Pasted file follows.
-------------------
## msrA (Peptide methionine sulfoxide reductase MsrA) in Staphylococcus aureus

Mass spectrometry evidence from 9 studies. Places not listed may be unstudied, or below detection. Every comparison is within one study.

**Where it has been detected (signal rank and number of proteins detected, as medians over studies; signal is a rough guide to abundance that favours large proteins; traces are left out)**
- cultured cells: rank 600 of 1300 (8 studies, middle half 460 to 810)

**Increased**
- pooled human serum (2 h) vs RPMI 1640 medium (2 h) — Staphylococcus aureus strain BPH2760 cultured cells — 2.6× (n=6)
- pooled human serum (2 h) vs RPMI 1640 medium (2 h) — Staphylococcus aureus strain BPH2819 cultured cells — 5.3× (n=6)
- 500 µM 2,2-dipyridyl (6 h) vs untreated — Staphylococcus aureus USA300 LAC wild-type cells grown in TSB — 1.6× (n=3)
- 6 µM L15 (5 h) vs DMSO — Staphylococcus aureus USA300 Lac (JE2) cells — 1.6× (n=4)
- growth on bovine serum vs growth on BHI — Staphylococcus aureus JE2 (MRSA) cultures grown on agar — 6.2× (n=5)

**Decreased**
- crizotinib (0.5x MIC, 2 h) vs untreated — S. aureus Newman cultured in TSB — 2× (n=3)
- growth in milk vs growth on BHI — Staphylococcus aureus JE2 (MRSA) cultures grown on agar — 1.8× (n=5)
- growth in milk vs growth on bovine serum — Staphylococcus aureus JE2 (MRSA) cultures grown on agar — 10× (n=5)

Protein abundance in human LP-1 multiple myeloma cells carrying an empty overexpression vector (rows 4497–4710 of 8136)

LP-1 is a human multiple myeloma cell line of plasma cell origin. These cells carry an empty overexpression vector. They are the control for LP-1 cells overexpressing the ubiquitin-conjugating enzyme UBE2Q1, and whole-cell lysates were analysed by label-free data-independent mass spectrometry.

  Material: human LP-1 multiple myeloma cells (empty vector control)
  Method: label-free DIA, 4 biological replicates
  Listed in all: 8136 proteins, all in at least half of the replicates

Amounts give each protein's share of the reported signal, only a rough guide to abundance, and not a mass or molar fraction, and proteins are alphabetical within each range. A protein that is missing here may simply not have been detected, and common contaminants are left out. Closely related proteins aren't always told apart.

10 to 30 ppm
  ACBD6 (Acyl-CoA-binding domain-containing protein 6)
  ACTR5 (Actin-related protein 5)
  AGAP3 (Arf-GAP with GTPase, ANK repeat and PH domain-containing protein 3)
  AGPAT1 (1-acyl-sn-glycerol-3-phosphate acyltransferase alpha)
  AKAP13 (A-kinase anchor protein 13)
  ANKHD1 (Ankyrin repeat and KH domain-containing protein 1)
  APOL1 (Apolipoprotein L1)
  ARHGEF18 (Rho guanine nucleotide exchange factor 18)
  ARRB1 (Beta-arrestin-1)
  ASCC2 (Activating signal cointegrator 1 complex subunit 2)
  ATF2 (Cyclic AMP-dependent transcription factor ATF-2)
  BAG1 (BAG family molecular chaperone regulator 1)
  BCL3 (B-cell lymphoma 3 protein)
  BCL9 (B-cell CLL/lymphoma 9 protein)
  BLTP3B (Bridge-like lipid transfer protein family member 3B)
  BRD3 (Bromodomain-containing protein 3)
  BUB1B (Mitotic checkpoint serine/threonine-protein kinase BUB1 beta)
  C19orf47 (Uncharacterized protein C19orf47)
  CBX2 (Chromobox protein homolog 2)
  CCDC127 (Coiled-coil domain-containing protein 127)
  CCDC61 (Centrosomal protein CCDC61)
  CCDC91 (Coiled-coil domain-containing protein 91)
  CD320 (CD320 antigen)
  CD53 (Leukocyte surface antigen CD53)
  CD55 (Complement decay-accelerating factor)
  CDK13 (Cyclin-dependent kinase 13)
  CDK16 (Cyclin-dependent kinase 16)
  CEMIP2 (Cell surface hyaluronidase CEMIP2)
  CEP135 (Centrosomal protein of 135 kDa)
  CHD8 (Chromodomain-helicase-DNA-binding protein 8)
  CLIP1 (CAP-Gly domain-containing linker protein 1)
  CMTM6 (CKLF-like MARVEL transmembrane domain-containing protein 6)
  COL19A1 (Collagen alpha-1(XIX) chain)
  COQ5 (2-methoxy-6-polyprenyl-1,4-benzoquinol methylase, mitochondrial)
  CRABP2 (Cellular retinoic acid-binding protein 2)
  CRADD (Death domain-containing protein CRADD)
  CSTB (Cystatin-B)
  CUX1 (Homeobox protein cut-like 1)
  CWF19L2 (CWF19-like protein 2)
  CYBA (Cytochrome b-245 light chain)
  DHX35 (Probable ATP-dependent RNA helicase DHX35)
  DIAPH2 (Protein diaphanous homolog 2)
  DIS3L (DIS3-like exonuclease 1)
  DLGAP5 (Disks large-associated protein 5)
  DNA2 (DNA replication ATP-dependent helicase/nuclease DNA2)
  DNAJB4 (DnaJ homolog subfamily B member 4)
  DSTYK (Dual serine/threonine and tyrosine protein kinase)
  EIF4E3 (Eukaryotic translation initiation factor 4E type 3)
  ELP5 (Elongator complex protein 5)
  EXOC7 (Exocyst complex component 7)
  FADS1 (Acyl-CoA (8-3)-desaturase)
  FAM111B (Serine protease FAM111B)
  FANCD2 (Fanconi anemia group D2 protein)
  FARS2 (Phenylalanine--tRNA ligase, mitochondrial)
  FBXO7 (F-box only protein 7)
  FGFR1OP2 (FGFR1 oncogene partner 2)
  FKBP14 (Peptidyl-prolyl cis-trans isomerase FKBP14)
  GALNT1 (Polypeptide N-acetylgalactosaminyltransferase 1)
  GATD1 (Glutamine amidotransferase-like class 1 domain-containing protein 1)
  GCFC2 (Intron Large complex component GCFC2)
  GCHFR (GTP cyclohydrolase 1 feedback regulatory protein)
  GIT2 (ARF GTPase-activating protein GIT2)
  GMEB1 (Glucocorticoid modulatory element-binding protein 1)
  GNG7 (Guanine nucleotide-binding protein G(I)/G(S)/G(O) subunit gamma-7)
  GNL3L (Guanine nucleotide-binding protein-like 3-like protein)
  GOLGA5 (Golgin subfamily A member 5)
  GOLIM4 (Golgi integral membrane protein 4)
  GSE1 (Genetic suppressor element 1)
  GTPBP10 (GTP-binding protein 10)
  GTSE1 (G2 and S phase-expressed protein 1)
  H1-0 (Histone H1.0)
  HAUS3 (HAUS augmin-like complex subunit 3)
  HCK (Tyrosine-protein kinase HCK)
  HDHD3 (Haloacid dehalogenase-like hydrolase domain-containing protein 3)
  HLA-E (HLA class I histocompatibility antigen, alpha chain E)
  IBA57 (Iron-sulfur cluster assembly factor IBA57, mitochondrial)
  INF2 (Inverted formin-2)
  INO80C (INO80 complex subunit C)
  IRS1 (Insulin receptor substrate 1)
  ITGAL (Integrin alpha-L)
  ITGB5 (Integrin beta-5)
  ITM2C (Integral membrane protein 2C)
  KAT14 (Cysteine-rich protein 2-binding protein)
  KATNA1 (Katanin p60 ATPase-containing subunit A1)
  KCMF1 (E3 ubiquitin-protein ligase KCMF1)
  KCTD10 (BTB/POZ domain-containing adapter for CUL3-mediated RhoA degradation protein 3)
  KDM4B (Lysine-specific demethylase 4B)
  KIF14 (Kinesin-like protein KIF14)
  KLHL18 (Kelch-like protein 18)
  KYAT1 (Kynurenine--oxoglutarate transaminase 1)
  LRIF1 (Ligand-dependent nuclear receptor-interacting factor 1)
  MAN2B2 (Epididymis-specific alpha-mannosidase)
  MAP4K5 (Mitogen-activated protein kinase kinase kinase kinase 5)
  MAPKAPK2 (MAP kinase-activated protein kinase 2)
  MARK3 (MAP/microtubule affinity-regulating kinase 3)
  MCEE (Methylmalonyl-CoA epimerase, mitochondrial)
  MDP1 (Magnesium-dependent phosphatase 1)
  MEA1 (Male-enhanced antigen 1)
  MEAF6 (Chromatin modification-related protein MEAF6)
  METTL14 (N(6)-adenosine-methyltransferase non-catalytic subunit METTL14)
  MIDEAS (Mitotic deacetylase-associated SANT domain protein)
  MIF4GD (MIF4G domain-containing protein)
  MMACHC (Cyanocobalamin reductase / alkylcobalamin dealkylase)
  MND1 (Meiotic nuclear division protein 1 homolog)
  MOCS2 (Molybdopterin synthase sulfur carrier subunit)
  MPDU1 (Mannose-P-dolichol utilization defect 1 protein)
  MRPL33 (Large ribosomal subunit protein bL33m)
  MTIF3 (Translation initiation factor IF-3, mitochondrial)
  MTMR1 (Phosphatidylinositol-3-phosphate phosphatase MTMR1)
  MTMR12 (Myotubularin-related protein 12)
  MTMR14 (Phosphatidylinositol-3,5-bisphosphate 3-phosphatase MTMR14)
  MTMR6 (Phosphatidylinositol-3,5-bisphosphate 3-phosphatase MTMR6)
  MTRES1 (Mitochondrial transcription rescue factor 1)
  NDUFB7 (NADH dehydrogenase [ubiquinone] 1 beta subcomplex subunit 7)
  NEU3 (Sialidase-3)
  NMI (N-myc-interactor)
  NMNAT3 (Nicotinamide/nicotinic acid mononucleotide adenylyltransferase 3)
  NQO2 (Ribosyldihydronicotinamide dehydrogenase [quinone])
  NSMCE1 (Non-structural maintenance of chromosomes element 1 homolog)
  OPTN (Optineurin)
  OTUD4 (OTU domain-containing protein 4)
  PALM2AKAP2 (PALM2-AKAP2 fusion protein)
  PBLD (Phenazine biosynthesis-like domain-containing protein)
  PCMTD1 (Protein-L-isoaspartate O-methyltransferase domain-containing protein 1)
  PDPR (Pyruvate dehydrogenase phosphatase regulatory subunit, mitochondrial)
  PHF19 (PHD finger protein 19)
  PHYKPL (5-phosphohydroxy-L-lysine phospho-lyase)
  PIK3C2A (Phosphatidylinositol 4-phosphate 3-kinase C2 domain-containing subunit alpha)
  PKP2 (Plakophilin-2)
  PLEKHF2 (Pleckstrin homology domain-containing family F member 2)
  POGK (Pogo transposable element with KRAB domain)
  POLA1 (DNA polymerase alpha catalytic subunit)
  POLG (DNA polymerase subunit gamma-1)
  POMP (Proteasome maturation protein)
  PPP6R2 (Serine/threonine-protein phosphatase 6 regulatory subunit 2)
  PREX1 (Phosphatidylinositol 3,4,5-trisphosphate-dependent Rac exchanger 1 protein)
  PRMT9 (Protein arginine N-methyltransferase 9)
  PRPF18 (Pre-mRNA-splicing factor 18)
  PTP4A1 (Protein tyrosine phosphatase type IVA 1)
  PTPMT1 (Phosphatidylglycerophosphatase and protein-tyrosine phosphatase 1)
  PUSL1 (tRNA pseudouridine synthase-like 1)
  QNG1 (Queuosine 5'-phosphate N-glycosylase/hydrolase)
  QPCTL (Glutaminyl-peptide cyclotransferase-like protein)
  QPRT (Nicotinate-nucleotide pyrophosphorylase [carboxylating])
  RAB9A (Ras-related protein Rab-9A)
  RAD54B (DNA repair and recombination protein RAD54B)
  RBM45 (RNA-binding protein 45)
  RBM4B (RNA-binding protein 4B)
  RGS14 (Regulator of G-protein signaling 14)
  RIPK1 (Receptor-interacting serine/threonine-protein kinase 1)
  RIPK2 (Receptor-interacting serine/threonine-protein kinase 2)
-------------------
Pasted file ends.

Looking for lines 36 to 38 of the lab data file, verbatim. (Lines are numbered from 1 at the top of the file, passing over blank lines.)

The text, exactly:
  BLTP3B (Bridge-like lipid transfer protein family member 3B)
  BRD3 (Bromodomain-containing protein 3)
  BUB1B (Mitotic checkpoint serine/threonine-protein kinase BUB1 beta)